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Fired worker awarded $30K after co-worker insisted on using wrong pronouns

VANCOUVER — A non-binary transgender restaurant employee in Gibsons who was fired after complaining to the owners about being called “she” and “sweetheart” by the bar manager has been awarded $30,000 by the B.C.

VANCOUVER — A non-binary transgender restaurant employee in Gibsons who was fired after complaining to the owners about being called “she” and “sweetheart” by the bar manager has been awarded $30,000 by the B.C. Human Rights Tribunal, which upheld a discrimination complaint.

The decision was the first involving a complaint by a non-binary transgender employee who uses gender-neutral (they/them) pronouns.

The “hefty” award is a “signal to employers,” said the complainant’s lawyer, Adrienne Smith. “It should be a signal that employers need to be respectful. Correct pronouns for individuals are not optional. Employers are not free to address people by the pronouns they choose to.”

Smith added, however, that “the employee didn’t get $30,000 because they were called by the wrong pronouns. They got the $30,000 because they were fired for being transgender.”

There has been a trend over the past five or six years that has seen human rights tribunals start to award higher amounts in cases involving “injuries to the dignity” of transgender people, Smith said.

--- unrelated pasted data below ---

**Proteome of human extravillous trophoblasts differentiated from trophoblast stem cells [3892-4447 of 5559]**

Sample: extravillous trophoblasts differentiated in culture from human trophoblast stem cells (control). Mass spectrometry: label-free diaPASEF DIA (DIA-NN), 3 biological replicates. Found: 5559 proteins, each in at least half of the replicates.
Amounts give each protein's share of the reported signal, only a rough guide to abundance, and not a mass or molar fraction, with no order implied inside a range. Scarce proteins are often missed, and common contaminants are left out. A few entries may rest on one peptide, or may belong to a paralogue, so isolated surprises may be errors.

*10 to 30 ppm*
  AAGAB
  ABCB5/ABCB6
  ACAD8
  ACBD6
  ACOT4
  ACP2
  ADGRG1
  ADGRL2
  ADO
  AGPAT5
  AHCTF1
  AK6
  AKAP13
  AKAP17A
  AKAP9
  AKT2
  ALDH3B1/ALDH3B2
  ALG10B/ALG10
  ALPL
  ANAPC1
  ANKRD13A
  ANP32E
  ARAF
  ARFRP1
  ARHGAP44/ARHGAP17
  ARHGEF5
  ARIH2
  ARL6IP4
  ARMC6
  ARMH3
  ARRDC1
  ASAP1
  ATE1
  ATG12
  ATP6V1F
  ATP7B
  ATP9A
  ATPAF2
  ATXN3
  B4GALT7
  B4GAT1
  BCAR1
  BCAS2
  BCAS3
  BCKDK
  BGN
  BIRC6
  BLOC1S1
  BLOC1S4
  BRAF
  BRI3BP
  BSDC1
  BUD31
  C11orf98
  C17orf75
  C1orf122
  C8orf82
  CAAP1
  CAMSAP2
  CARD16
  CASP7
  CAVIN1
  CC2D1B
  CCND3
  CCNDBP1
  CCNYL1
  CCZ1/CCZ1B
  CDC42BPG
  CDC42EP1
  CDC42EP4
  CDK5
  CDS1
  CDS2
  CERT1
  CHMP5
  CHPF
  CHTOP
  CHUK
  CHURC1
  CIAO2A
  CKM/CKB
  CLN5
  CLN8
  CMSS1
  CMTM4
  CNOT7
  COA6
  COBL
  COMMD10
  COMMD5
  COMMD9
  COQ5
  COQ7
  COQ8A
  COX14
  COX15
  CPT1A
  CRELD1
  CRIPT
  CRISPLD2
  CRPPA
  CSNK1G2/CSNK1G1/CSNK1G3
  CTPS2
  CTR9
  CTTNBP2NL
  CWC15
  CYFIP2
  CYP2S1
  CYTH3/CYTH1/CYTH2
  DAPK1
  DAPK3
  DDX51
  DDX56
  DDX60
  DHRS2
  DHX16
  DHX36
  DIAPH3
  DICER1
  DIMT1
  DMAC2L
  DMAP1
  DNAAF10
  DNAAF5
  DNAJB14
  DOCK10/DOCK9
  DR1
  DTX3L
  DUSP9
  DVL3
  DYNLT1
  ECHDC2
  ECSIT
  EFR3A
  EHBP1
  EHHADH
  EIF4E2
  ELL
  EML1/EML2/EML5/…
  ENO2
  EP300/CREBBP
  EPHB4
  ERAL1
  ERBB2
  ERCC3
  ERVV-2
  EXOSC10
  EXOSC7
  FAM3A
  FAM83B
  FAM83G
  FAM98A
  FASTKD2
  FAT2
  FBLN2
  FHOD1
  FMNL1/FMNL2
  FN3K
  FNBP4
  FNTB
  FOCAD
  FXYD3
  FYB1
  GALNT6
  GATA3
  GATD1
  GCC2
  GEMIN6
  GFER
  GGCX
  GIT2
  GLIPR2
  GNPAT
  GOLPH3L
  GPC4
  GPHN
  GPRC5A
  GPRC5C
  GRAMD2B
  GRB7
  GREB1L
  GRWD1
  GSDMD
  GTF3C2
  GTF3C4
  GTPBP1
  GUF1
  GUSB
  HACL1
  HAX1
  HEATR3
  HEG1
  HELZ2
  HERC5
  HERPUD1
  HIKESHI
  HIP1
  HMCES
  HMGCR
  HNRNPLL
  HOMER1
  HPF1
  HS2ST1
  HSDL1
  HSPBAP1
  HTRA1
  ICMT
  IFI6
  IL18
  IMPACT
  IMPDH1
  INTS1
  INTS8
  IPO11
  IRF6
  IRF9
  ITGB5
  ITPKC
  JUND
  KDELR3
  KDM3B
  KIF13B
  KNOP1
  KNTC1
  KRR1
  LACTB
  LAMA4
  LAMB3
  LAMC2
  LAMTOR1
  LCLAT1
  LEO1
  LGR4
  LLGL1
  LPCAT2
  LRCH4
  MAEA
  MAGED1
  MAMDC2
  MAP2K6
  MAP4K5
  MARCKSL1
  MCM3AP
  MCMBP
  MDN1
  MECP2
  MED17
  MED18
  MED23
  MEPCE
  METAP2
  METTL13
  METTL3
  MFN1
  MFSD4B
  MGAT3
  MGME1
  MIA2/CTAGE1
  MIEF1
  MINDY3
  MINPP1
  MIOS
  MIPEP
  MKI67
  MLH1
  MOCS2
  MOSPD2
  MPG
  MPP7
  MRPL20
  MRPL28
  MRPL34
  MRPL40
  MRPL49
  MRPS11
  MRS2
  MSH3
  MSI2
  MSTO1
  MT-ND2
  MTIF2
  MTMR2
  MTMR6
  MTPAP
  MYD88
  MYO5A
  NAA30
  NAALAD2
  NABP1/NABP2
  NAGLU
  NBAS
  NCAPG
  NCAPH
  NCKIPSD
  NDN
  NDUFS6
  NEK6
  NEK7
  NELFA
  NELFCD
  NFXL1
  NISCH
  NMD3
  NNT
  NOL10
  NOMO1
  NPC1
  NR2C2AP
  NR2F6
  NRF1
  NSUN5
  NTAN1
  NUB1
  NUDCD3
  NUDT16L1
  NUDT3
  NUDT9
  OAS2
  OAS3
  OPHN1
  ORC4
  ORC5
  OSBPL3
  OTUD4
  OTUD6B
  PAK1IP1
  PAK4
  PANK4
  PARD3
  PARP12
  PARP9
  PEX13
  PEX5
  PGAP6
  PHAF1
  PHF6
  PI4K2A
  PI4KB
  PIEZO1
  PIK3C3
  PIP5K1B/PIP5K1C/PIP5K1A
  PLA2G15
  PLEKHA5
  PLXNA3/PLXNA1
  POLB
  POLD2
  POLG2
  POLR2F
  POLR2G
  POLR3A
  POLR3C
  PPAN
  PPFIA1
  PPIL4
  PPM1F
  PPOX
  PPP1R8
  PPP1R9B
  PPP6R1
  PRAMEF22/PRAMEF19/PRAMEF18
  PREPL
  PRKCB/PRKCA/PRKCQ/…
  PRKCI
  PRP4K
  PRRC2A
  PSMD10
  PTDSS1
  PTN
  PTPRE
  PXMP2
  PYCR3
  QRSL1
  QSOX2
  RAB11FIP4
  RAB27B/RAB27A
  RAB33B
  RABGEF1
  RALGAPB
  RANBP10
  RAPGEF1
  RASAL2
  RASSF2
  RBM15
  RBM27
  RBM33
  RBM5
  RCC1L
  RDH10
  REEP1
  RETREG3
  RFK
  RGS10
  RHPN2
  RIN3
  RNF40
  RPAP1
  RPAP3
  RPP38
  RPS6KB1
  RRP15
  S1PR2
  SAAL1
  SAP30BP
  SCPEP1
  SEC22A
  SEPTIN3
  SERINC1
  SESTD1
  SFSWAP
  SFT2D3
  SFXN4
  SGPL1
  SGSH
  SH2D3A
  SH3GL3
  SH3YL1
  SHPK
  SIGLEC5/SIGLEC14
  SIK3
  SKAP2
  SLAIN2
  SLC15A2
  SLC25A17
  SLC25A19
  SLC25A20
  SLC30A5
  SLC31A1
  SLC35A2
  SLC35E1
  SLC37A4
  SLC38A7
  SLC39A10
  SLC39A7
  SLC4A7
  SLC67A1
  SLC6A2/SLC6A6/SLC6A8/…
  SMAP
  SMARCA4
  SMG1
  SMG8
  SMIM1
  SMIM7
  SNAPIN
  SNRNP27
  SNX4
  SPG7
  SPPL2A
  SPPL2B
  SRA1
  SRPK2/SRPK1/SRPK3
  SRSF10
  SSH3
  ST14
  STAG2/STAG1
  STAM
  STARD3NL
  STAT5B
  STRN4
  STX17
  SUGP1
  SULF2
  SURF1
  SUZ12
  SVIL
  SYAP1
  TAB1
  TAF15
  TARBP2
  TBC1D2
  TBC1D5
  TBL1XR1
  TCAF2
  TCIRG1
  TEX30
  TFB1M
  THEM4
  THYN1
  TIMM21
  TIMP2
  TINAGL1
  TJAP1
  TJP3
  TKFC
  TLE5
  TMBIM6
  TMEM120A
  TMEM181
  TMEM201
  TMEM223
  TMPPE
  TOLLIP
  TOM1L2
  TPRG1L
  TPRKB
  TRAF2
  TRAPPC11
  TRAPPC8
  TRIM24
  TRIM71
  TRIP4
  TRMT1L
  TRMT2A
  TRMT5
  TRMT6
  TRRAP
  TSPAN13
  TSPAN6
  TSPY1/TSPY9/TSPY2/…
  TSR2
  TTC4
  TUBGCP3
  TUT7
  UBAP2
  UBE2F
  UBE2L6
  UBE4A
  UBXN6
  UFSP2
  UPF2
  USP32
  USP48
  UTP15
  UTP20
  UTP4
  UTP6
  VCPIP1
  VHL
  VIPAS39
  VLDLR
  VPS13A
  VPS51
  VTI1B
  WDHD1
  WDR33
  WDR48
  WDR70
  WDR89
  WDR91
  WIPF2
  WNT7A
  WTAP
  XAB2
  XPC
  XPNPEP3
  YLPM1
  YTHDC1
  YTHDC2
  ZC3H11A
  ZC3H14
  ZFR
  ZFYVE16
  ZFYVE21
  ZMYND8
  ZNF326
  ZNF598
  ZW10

Jessie Nelson worked for Buono Osteria for about four weeks in spring 2019. When Nelson started, they told the owners “how important it was to be properly gendered in the workplace.”

Bar manager Brian Gobelle used she/her pronouns with Nelson and called Nelson gendered nicknames, like “sweetheart, honey and pinky,” according to the decision. Nelson asked him to stop “and he did not.”

“Jessie Nelson felt that [the bar manager] was deliberately trying to hurt them,” tribunal member Devyn Cousineau said in the 42-page decision.

Tension escalated between the two and on Nelson’s last shift, Nelson wanted to confront Gobelle about his repeated inability to use their preferred pronouns. The tribunal heard conflicting versions of whether management advised Nelson not to speak with Gobelle, with management saying they told Nelson not to and promised to have a meeting all together to discuss the conflict.

But Cousineau accepted that Nelson wasn’t told not to speak with Gobelle directly. What happened after that confrontation, during which they discussed pronouns and language, also differed. Nelson said they put their hand on Gobelle’s shoulder in a “gentle touch” and said something “condescending and sarcastic to Mr. Gobelle.”

Gobelle said it was a “violent, physical assault,” which shocked him. Two other managers told the tribunal Gobelle was angry and swearing shortly after Nelson spoke with him about the pronoun issue and they then saw Nelson soon after slap him on the back and say, condescendingly, “see ya later, sweetie.”

Four days later, owner Ryan Kingsberry called Nelson to tell them they were being fired because they came on “too strong, too fast” and were too “militant.” And Nelson was told, “part of the problem is making sure you vibe with the team” and they weren’t “a good fit.”

The restaurant told the tribunal Nelson was fired for insubordination, for speaking to Gobelle the night of their last shift, and because they “assaulted” Gobelle.

Cousineau, in her decision, said she was “satisfied Mr. Gobelle’s conduct toward Jessie Nelson amounted to discrimination” because he persisted in using feminine pronouns and gendered nicknames.